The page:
How to Install NTP in RHEL 8

Having an accurate system time on a Linux server is very important because of several system components such as Cron and Anacron, backup scripts and much more work based on time. Accurate timekeeping can be achieved using the Network Time Protocol (NTP) protocol.

NTP is an old, widely known and cross-platform protocol designed to synchronize the clocks of computers over a network. It commonly synchronizes a computer to Internet time servers or other sources, such as a radio or satellite receiver or telephone modem service. It can also be used as a time source/server for client systems.

In RHEL Linux 8, the ntp package is no longer supported and it is implemented by the chronyd (a daemon that runs in user-space) which is provided in the chrony package.

chrony works both as an NTP server and as an NTP client, which is used to synchronize the system clock with NTP servers, and can be used to synchronize the system clock with a reference clock (e.g a GPS receiver).

It is also used to synchronize the system clock with a manual time input, and as an NTPv4 server or peer to provide a time service to other computers in the network.

Read Also: How to Install and Use Chrony in Linux

In this article, we will show you how to install and configure the NTP server and client using chrony package in RHEL 8 Linux distribution.

Test Environment:

NTP Server - RHEL 8:  192.168.56.110
NTP Client - CentOS 7:  192.168.56.109

How to Install Chrony in RHEL 8

To install the chrony suite, use the following DNF package manager as follows. This command will install a dependency called timedatex.

# dnf install chrony
Install Chrony in RHEL 8

Install Chrony in RHEL 8

The chrony suite consists of chronyd, and chronyc, a command line utility which is used to change various operating parameters and to monitor its performance whilst it is running.

Now start the chronyd service, enable it to auto start at system boot and verify the running status using the following systemctl commands.

# systemctl start chronyd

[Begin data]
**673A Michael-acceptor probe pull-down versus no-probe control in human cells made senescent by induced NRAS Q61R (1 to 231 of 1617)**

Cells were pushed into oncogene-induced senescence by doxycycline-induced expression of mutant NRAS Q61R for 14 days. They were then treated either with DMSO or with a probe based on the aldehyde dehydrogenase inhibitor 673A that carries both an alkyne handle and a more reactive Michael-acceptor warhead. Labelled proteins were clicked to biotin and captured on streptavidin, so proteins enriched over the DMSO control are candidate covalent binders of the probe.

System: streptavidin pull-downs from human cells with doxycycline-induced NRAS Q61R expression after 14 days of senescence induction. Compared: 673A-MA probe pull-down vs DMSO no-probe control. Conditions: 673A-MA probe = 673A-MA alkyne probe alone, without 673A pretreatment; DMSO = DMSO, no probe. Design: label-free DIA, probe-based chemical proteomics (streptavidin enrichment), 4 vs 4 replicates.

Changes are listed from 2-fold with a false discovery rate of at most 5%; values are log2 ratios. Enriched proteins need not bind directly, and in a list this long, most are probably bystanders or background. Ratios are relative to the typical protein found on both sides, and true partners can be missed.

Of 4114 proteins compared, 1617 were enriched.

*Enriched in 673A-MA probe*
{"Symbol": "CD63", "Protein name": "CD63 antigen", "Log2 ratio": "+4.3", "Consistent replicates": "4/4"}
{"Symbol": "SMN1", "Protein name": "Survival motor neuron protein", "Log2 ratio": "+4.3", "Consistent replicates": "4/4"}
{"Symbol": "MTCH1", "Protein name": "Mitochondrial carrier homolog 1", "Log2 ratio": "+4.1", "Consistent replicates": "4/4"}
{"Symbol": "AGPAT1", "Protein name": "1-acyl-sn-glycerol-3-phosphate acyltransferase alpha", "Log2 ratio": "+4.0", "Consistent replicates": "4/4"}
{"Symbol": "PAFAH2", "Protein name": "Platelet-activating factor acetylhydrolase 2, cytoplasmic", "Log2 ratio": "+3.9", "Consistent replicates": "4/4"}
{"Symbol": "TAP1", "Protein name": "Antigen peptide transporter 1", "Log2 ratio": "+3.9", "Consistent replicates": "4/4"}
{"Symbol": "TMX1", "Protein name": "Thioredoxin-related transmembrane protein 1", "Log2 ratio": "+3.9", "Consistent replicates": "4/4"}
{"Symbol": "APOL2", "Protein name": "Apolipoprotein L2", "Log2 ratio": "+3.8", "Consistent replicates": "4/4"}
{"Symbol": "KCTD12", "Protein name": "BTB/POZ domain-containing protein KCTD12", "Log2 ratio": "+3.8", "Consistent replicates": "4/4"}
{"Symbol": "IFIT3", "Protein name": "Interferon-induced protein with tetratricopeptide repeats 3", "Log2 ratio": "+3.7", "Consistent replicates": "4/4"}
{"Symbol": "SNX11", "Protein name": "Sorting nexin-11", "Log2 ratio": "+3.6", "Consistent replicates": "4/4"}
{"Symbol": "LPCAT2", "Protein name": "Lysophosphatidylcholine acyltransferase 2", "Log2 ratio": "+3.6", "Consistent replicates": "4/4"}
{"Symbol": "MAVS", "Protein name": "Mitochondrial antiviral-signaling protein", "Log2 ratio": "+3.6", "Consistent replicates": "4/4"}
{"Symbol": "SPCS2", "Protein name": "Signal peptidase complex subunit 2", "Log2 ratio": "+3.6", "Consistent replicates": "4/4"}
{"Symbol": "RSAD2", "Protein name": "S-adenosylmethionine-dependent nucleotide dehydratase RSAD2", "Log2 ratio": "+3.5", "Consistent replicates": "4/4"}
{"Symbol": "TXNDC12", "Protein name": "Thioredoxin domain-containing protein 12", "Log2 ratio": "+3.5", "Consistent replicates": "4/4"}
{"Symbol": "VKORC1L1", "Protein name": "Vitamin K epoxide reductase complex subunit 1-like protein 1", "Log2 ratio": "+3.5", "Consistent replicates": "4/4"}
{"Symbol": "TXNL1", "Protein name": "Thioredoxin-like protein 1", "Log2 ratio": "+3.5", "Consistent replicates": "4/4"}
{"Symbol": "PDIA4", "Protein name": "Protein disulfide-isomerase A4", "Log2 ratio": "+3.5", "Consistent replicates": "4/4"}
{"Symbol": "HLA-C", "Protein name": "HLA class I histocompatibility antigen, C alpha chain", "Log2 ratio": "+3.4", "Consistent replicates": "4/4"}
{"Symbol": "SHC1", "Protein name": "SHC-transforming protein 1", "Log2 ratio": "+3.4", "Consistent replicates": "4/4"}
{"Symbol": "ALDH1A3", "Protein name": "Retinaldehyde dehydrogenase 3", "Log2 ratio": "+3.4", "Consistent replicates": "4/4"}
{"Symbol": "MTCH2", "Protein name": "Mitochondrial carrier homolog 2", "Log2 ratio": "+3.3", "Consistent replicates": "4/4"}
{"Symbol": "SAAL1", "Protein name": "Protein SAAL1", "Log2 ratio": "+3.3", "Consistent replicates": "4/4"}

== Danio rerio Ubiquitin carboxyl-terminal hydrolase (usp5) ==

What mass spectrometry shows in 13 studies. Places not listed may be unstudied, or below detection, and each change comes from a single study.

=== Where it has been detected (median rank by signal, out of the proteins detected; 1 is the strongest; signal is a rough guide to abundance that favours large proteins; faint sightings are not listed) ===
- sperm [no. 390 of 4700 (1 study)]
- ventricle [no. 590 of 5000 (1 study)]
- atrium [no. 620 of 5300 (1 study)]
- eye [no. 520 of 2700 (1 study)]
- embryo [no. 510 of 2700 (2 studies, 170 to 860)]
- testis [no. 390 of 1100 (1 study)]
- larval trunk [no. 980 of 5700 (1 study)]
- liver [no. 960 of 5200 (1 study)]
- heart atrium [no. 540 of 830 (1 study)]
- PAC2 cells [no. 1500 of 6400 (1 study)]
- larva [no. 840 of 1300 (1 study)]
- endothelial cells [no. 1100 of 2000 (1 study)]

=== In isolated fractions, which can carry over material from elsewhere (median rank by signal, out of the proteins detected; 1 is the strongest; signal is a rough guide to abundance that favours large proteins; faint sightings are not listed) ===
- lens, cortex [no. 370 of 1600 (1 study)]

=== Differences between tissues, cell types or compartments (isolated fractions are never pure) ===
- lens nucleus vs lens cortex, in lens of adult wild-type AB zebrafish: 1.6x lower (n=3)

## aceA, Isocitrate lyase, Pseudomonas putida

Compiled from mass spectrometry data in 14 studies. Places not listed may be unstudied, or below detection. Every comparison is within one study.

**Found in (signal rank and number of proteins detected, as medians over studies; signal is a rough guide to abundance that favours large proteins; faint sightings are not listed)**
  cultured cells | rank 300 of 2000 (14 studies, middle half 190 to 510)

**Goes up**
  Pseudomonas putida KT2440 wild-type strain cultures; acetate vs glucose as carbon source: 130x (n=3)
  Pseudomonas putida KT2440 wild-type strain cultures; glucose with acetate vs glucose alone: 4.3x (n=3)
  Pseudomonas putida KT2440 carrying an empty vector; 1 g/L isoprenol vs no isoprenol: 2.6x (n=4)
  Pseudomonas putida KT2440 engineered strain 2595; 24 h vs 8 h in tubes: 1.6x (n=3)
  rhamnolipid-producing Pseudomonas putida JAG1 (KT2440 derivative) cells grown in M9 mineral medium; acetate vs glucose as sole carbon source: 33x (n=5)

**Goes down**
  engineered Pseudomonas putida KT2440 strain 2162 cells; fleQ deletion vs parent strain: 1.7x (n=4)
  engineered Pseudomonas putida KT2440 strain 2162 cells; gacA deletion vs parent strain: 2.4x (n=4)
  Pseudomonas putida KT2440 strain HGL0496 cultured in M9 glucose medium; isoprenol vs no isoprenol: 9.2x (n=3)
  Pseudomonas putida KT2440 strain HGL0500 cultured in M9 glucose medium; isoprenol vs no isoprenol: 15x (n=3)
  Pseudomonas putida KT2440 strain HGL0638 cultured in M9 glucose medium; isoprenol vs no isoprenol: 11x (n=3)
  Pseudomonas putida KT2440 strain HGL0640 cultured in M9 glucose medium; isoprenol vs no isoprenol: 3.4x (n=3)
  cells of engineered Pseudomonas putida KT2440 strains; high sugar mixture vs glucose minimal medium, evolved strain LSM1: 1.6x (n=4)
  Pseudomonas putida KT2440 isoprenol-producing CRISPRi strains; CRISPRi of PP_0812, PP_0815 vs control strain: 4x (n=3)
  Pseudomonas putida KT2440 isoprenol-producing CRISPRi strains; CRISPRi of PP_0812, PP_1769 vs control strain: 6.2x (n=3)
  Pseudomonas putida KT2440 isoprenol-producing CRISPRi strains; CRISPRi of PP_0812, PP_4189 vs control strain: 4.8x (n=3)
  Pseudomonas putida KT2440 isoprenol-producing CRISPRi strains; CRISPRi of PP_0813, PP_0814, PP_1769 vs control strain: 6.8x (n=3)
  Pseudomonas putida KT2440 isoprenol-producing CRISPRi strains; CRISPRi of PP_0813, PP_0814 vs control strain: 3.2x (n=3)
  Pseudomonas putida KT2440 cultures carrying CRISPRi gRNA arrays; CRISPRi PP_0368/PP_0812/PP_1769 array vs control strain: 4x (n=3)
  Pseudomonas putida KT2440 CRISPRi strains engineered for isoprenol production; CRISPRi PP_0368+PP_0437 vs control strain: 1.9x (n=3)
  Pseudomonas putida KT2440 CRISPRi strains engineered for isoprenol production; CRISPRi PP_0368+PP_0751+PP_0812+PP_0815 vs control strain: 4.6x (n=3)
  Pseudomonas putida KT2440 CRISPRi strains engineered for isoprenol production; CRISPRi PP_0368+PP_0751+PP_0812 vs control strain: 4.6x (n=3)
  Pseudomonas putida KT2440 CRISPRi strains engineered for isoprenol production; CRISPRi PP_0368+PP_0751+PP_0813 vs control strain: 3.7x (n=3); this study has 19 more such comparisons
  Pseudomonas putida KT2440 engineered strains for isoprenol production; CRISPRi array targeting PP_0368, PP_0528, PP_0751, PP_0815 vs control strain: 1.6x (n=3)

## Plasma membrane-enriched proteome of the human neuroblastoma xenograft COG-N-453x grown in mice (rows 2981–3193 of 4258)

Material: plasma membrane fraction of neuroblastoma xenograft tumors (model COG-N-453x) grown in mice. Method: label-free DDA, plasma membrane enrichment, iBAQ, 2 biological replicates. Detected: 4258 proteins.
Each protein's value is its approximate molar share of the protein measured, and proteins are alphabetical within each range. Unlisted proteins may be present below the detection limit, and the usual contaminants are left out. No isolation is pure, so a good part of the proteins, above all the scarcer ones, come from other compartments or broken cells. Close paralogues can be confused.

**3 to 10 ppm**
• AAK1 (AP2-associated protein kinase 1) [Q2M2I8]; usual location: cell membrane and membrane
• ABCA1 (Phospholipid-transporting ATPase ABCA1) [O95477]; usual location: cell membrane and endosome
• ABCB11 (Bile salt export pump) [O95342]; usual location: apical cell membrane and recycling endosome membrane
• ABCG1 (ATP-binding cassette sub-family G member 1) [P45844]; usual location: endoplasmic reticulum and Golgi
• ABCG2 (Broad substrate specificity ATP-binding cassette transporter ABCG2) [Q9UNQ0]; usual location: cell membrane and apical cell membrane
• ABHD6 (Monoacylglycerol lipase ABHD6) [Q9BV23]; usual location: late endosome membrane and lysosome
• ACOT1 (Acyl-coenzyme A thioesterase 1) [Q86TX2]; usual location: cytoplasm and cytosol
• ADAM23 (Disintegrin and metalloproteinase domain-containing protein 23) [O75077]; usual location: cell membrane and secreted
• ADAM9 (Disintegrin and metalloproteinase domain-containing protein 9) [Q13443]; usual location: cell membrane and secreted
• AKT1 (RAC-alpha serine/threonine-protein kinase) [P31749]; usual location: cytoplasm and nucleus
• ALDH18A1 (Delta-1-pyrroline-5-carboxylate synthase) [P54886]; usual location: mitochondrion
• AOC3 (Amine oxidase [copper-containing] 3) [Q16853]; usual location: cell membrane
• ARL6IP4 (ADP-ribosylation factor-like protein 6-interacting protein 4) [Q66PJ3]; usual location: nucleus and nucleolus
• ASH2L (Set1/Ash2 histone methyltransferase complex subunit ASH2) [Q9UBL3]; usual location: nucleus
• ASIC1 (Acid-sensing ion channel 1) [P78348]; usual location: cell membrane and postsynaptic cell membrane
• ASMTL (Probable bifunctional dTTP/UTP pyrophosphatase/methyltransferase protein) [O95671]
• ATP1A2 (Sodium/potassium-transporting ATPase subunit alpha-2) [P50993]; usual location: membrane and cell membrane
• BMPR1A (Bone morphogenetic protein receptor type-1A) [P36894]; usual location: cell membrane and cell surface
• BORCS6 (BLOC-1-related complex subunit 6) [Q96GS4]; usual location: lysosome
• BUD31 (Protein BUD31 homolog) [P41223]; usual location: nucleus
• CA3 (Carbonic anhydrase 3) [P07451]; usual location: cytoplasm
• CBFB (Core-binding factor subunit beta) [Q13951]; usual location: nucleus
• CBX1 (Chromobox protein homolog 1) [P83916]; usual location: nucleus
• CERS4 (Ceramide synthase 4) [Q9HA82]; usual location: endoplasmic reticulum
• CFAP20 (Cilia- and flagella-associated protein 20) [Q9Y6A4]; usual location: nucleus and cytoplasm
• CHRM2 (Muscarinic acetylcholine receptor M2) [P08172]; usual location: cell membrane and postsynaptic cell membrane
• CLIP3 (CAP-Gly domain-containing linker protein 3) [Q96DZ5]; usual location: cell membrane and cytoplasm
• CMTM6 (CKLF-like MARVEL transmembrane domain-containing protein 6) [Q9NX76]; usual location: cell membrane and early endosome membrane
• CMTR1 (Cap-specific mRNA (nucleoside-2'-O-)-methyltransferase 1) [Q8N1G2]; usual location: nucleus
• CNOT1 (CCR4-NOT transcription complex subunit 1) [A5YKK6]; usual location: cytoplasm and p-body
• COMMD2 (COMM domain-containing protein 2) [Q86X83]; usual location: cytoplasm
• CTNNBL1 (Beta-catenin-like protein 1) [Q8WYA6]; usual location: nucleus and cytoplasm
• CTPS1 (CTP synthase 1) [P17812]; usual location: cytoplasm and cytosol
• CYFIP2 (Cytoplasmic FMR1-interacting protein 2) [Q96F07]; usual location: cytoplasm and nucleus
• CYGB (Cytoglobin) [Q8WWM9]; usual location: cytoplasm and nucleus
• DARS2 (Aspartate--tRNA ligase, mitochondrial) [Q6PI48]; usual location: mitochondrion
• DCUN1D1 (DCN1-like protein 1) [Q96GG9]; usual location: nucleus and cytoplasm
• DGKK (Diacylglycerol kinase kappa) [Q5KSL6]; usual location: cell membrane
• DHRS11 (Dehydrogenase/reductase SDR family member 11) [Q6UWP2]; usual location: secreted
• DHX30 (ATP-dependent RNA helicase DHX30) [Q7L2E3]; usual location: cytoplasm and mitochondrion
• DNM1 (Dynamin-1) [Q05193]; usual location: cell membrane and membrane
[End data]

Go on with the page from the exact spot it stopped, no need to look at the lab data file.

# systemctl status chronyd
# systemctl enable chronyd
Start Chonyd in RHEL 8

Start Chonyd in RHEL 8

How to Configure NTP Server Using Chrony in RHEL 8

In this section, we will show how to set up your RHEL 8 server a master NTP time server. Open the /etc/chrony.conf configuration file using any of your favorite text-based editor.

# vi /etc/chrony.conf

Then look for the allow configuration directive and uncomment it and set its value to the network or subnet address from which the clients are allowed to connect.

allow 192.168.56.0/24

Save the file and close it. Then restart the chronyd service configuration to apply the recent changes.

# systemctl restart chronyd

Next, open access to the NTP service in firewalld configuration to allows for incoming NTP requests from clients.

# firewall-cmd --permanent --add-service=ntp
# firewall-cmd --reload

How to Configure NTP Client Using Chrony in RHEL 8

This section shows how to configure chrony as a direct NTP client in our CentOS 7 server. Start by installing the chrony package using the following yum command.

# yum install chrony
Install Chrony in CentOS 7

Install Chrony in CentOS 7

Once installed, you can start, enable and verify the chronyd service status using the following systemctl commands.

# systemctl start chronyd
# systemctl enable chronyd
# systemctl status chronyd

Next, you need to configure the system as a direct client of the NTP server. Open the /etc/chrony.conf configuration file with a text-base editor.

# vi /etc/chrony.conf

To configure a system as an NTP client, it needs to know which NTP servers it should ask for the current time. You can specify the servers using the server or pool directive.

So comment out the default NTP servers specified as the value of the server directive, and set your RHEL 8 server’s address instead.

server 192.168.56.110
Configure NTP Client on CentOS 7

Configure NTP Client on CentOS 7

Save the changes in the file and close it. Then restart the chronyd service configurations for the recent changes to take effect.

# systemctl restart chronyd

Now run the following command to show the current time sources (NTP server) that chronyd is accessing, which should be your NTP server address.

# chronyc sources 
Check Time Sources on NTP Client

Check Time Sources on NTP Client

On the server, run the following command to display information about NTP clients assessing the NTP server.

# chronyc clients
Check NTP Clients Accessing the NTP Servers

Check NTP Clients Accessing the NTP Servers

For more information on how to use the chronyc utility, run the following command.

# man chronyc

That’s all! In this article, we have shown how to install and configure an NTP server in RHEL 8 using chrony suite. We also showed how to configure an NTP client on CentOS 7.

If you have any questions about this article, use the comment form below to ask any questions or queries.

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Aaron Kili

Aaron Kili is a Linux and F.O.S.S enthusiast, an upcoming Linux SysAdmin, web developer, and currently a content creator for TecMint who loves working with computers and strongly believes in sharing knowledge.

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